Transoceanic by Audio Caviar Ė reviewed by Chris Mann
Ralph Johnson, an original member of Earth, Wind & Fire, and
keyboardist/bassist/flugelhorn player Morris Pleasure comprise Audio
Caviar along with Danish guitarist Steen Kyed. The band was initially
conceived as a traditional jazz trio in a Copenhagen recording studio,
but the project changed focus and expanded to embrace the talents of a
veritable whoís-who in the worlds of soul, R&B and contemporary jazz.
The term ďsupergroupĒ seems to have fallen out of use in recent years,
with the possible exception of Fourplay. Itís kind of interesting
that Marcel East, who has enjoyed a long association with that band,
shares songwriting, musician and production credits on this new
supergroupís impressive first recording.
expect given the Earth, Wind & Fire connection, the opener
Transoceanic Prayer (prelude) is atmospheric with sound effects,
including the ocean, voices and windchimes. It leads straight into
the ultra-commercial but still soulful Hookline. If this isnít
a single it should be. The big, phat bassline, mellow keyboards and
that strong hook are making me rewind this a lot!!
mellow vibe follows on into the dreamy Now That Iíve Found You.
Itís a very soulful instrumental with some great keyboard work and
lovely acoustic guitar lead courtesy of Steen Kyed. This ebbs and
flows like good film music and creates a lovely atmosphere. The piano
and guitar wind effortlessly round each other on the utterly gorgeous
Jodie too. I canít put my finger on it but thereís something
pleasingly old-fashioned about this song.
ready for the Latin bounce of 5th House, where Kyedís guitar
flows along with a great vibes sound, though I think itís really a
keyboard. The keyboards on this CD really are outstanding. This tune
has its darker moments and I love the whole thing, including the way
it fades into the interlude Serengeti Sunset. Eventually
Live (a drum thing) is both a shout out to Duke Ellington and a
way to ease into a stripped-down version of Miles Davisís All Blues.
The tenor sax solo is a juicy one.
has a particularly disjointed drum pattern but the main theme sticks
in your head. The Eastern theme is suggested rather than being too
obvious and the Moog solo here takes this deep into Fusion territory.
Itís one of the more challenging numbers on the albumÖ Jonathan
Butlerís vocals on Legends of Ratava lend it an African feel
and the midpoint of the album finds the band firmly establishing its
ethnic/world music trademark sound.
Kyedís mournful guitar on Sofieís Theme (interlude) leads into
the dreamy The Island. This slow Latin number, written by Ivan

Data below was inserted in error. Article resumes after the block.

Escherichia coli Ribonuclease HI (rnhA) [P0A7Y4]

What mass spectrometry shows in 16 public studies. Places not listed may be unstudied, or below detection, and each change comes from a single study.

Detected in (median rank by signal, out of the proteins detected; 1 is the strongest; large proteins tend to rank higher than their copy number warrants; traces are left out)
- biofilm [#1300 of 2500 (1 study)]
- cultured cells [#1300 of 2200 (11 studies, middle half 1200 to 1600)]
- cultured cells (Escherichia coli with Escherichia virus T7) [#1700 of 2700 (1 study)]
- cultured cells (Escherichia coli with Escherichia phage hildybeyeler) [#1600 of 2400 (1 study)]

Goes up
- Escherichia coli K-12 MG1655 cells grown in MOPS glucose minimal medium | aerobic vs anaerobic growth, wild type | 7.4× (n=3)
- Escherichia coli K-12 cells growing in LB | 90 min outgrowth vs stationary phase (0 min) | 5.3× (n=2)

Lins and Vitor Martins, features a piano solo by George Duke and
vocals by Dori Caymmi. Do I need to tell you more? The horn lines,
alternately muted and open, are haunting. This is my favourite track
on the album, and lucky for me at over six minutes itís the longest.
The pretty Welcome, sounding like an old Dave Grusin tune I
canít quite place, features Gary Biasís sweet soprano sax and two of
Steen Kyedís TAO band members.
Earth, Wind & Fire connection is complete on the ballad Dominique.
This has been released as a single and features the distinctive
falsetto of Philip Bailey, the guitar of Al McKay and the dependable
bass of Verdine White. Feel the years roll back on this one! Thereís
also a big, spine-tingling soul feel on Love Comes in Time.
How could there not be with Howard Hewett on lead and background
vocals, Philip Bailey and the EWF Horns. If youíre not raiding your
music collection for old Earth, Wind & Fire albums once youíve heard
this Iíll be amazed. Me? I just ordered ďRaise!Ē on CD.
contemplative Closing Prayer features the solo piano of the
classically-trained Morris Pleasure and this is a timeless piece of
music. It strays into gospel as the title would lead you to expect
but the Chick Corea-style flurry of notes in minor chords is
surprising. The whispered vocals, wisps of acoustic guitar and ocean
sound effects which accompany the fade mean this song will stay with
you. The album ends with a bonus vocal mix of Hookline. The
lead vocal is delivered by Daniel, one of the songís co-writers and
though his name and voice are unfamiliar to me, Iím hoping to hear
fact, thatís how I feel about the whole Audio Caviar thangÖ I love
the way itís taken musicianship and songwriting talent you know and
trust, listened to the urban groove on the street, taken some chances
and made a statement about the healing power of music in this early
part of the 21st century. I believe that material is
already being prepared for a second album Ė I
Allliance Records THM-002 Producers Ė Marcel East, Ralph Johnson,